Work gets a bad name. An odd thing to say as Labor Day approaches in the United States. Labor Day was created to celebrate “the social and economic achievements of American workers.” While the credit to who instigated Labor Day is unsettled, it likely sprung from a carpenter or a machinist. Both builders, what work is meant to do.
At work, we feel a mix of discontentment and satisfaction. Any given day, there will be an ebb and flow. After all, human nature and the nature of any organization contain a breeze and gust of uncertainty. Most can handle the slight tide. The undercurrents disrupt, however. We need to manage and lead through the undercurrents while standing firm in the waves.
A few statistics on work:
- The U.S. ranks fifth as the most productive nation. Luxembourg is the most productive.
- Mexico and Costa Rica work the longest number of hours The U.S. is sixteenth.
- Well-being at work was broken down into three pillars: environment, appreciation, and emotion. Seventy-one percent felt positive about their work.
- Still, two-thirds of U.S. workers are disengaged. The reason is most likely because of the boss.
Work was never easy.
Work was never easy. Prior to the shift to urban areas, field and factory work dominated. Today, many talk about pursuing purpose and passion, yet both take work. Patience is woven through purpose and passion. Supporting ourselves and our families takes precedence though, or it should. If we go back to the earlier days of work, passion and purpose were never real topics. Cultivating, growing, building, and providing were the twines that bound work to make it worthwhile.
Maybe we try too hard, or we get too impatient. Our world is inundated with messages that make us anxious and feel behind. A shot of minimalism clears our focus. We need to clear the clutter and focus on our work life.
Time for a work shift.
As we enter Labor Day, we need a work shift to restore work’s reputation and its place in our life work.
Embrace work as a blessing.
Work is a blessing. Being able to provide blesses others who rely on us, from family to church to community. Work isn’t a necessary evil. Work is necessary to build a life we feel good about in what we give. Work is an input and output experience. What we put into our work pays life dividends on the other side. Our mission should be to feel good throughout the process as often as we can.
Let the pursuit of happiness happen outside of our job.
Maybe we expect work to be our happy place. Enjoying work creates a flow of work time. Creating instills a sense of joy, and time flies by. The rightful place of happiness comes from what we do with the fruits of our work. What experiences do we create in our homes and communities? Our happiness pursuit resides with our family and community. Our job is just one stanza in our happiness rhapsody.
Do the work by collaborating and avoiding politics.
Collaborating well is creating well. Diverse contributions enliven actions and results. Within any human interaction, politics knocks. We position to attempt to get what we want or what we think may be the best outcome. However, we encounter self-interested individuals who have lost sight of the greater mission of the team or organization. We need to be determined in working with and around self-centered individuals. No fun, but it’s a part of our work life.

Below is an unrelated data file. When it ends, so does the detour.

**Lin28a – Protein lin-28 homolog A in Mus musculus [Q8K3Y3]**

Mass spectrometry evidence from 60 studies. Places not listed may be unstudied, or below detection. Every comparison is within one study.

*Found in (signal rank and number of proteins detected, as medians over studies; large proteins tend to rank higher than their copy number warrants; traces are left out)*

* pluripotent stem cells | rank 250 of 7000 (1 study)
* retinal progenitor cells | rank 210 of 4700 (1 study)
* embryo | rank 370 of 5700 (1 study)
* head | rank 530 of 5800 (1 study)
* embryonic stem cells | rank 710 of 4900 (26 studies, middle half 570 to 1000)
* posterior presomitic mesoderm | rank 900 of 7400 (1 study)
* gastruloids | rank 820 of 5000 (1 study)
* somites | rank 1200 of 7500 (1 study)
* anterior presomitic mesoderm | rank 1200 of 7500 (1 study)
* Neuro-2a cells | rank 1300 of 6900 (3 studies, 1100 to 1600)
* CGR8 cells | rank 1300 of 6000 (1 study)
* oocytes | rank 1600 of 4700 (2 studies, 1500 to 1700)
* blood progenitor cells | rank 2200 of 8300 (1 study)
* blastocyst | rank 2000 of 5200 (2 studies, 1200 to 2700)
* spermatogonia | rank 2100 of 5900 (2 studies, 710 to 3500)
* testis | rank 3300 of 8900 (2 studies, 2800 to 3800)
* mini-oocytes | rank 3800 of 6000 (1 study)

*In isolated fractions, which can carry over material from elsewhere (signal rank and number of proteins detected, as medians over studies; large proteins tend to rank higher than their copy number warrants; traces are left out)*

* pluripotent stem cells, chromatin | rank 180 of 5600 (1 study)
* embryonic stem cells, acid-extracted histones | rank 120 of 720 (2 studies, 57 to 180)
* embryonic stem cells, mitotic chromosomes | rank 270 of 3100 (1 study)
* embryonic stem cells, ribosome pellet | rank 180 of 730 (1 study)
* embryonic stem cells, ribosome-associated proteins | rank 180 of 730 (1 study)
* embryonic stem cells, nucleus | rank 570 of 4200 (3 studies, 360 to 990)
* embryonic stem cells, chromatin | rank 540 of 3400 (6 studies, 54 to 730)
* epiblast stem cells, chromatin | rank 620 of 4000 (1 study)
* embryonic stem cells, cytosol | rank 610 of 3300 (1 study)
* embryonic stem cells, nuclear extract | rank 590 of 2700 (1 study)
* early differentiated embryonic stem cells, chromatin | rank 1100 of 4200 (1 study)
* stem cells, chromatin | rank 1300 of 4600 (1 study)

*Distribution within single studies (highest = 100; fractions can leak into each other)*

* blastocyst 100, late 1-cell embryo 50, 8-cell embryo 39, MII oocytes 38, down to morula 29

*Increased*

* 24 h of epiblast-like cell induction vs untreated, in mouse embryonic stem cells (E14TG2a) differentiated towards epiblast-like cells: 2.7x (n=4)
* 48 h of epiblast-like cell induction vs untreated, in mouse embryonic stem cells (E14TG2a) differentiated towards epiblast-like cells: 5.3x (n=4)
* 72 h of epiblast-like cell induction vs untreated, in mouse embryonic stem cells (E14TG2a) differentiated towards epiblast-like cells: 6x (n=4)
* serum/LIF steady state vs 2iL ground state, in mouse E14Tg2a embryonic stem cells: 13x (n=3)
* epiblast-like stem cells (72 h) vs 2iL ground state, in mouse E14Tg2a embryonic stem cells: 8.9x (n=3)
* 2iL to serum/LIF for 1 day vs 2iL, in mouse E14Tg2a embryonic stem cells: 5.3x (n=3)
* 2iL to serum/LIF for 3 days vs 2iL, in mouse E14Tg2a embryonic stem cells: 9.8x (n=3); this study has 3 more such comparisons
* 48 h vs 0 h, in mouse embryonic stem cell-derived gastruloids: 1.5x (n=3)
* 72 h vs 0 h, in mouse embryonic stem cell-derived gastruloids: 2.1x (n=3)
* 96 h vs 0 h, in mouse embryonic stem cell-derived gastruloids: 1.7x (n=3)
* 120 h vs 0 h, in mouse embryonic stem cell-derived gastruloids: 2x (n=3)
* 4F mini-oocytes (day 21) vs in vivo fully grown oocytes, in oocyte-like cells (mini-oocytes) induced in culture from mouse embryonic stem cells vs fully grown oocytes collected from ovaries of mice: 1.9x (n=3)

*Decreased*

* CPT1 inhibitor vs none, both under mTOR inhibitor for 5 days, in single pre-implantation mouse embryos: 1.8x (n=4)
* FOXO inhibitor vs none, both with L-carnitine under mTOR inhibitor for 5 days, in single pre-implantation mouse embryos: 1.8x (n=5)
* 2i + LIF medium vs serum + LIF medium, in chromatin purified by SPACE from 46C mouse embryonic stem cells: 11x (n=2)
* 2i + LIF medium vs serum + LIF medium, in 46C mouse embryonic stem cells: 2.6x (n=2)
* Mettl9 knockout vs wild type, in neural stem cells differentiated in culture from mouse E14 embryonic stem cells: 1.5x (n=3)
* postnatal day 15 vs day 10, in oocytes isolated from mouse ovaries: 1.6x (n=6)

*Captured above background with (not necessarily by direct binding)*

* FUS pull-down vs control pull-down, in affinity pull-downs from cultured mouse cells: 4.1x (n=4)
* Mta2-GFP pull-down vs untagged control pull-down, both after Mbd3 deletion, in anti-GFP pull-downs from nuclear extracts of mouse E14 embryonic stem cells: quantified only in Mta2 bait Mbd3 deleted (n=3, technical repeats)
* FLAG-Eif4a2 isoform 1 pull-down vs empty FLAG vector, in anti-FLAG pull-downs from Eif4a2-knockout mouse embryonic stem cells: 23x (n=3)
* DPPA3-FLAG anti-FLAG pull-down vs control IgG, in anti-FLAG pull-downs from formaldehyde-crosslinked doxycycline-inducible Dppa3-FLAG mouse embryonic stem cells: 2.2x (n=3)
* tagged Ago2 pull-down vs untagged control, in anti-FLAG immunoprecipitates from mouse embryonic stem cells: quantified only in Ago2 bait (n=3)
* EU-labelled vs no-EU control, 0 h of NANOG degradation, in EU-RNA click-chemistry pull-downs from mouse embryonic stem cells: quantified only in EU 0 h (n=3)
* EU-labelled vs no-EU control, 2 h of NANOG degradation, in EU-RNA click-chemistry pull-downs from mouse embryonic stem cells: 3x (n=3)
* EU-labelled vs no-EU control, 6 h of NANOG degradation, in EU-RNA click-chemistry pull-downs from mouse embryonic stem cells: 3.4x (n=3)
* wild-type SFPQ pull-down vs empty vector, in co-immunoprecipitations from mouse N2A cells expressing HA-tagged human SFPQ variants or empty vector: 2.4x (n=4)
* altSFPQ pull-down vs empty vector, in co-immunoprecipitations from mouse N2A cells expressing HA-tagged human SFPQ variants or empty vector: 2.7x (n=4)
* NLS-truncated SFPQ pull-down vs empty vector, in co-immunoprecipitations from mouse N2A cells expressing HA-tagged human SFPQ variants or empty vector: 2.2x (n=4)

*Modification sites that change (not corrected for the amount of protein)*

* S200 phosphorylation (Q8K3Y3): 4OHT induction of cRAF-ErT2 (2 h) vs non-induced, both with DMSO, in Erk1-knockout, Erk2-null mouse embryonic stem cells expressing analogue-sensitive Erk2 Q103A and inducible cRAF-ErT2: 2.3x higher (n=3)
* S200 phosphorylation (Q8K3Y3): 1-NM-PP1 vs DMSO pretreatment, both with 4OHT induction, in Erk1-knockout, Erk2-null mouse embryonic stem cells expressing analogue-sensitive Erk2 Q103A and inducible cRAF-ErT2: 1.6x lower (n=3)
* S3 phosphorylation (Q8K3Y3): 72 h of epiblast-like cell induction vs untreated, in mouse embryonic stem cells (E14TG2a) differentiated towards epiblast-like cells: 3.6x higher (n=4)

To achieve the best collaboration takes a political minimalism. If we cannot eliminate politics in our interactions, then we need to minimize them. Clear the political clutter requires hard work and tough decisions. Good leaders embrace a healthy sense of minimalism and make the necessary changes.
Find people who seek common ground.
Common ground isn’t muddled ground. Common ground is where problems are solved, creating a better future. Finding people who what to be problem solvers and legacy builders are the people to surround yourself with. Remember, clear the political clutter. In our current world, this is more challenging. Good leaders foster an emerging middle. Great leaders find ways to continue to build social and economic achievements within their stakeholder community.
Leading as a Common Grounder™ is a generational responsibility.
Renew through nature.
Each month, if not more, get out on a trail. We need to smell the fresh air and soak in the beauty around us. We need to be mindful of the surrounding greatness – large and small. Nature inspires us beyond our human presence. Within this mindfulness, our soul renews, and our mindset resets.
Listen to self and others.
Besides listening to nature, we need to turn inward and listen. We hear what our internal voice is saying and then determine if it is worth more consideration or not. Many of our thoughts need to be released like a bird from a cage. In flight, the matter disappears. The thoughts that matter will brighten our outlook and keep us excited about the work we do. Let go of what doesn’t brighten and raise our outlook.
Let’s return work’s good name.
Good work creates progress, as it always has. Weighing down work with too many unnecessary expectations only holds us back. In the process, we weigh ourselves down, and our anxiety rises. Remember, work is a blessing that gives beyond ourselves and lifts work to its rightful place. Will challenges arise? Yes. Will bad people litter our path? Yes. What gets us through each is continuing to do the work we were meant to do.
No one said it would be easy, but no one worth their salt said stop making the effort to do your best work. Your best work inspires a family, a community, and generations to come.
Photo, all rights reserved, Jon Mertz.